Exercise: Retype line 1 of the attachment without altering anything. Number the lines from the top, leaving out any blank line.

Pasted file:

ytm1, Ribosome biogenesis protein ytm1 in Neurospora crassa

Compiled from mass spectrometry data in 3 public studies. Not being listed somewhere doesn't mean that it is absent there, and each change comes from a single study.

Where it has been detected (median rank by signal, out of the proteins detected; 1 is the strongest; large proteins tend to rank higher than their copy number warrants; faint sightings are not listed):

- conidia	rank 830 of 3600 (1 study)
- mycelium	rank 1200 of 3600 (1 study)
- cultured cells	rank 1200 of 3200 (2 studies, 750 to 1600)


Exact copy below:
ytm1, Ribosome biogenesis protein ytm1 in Neurospora crassa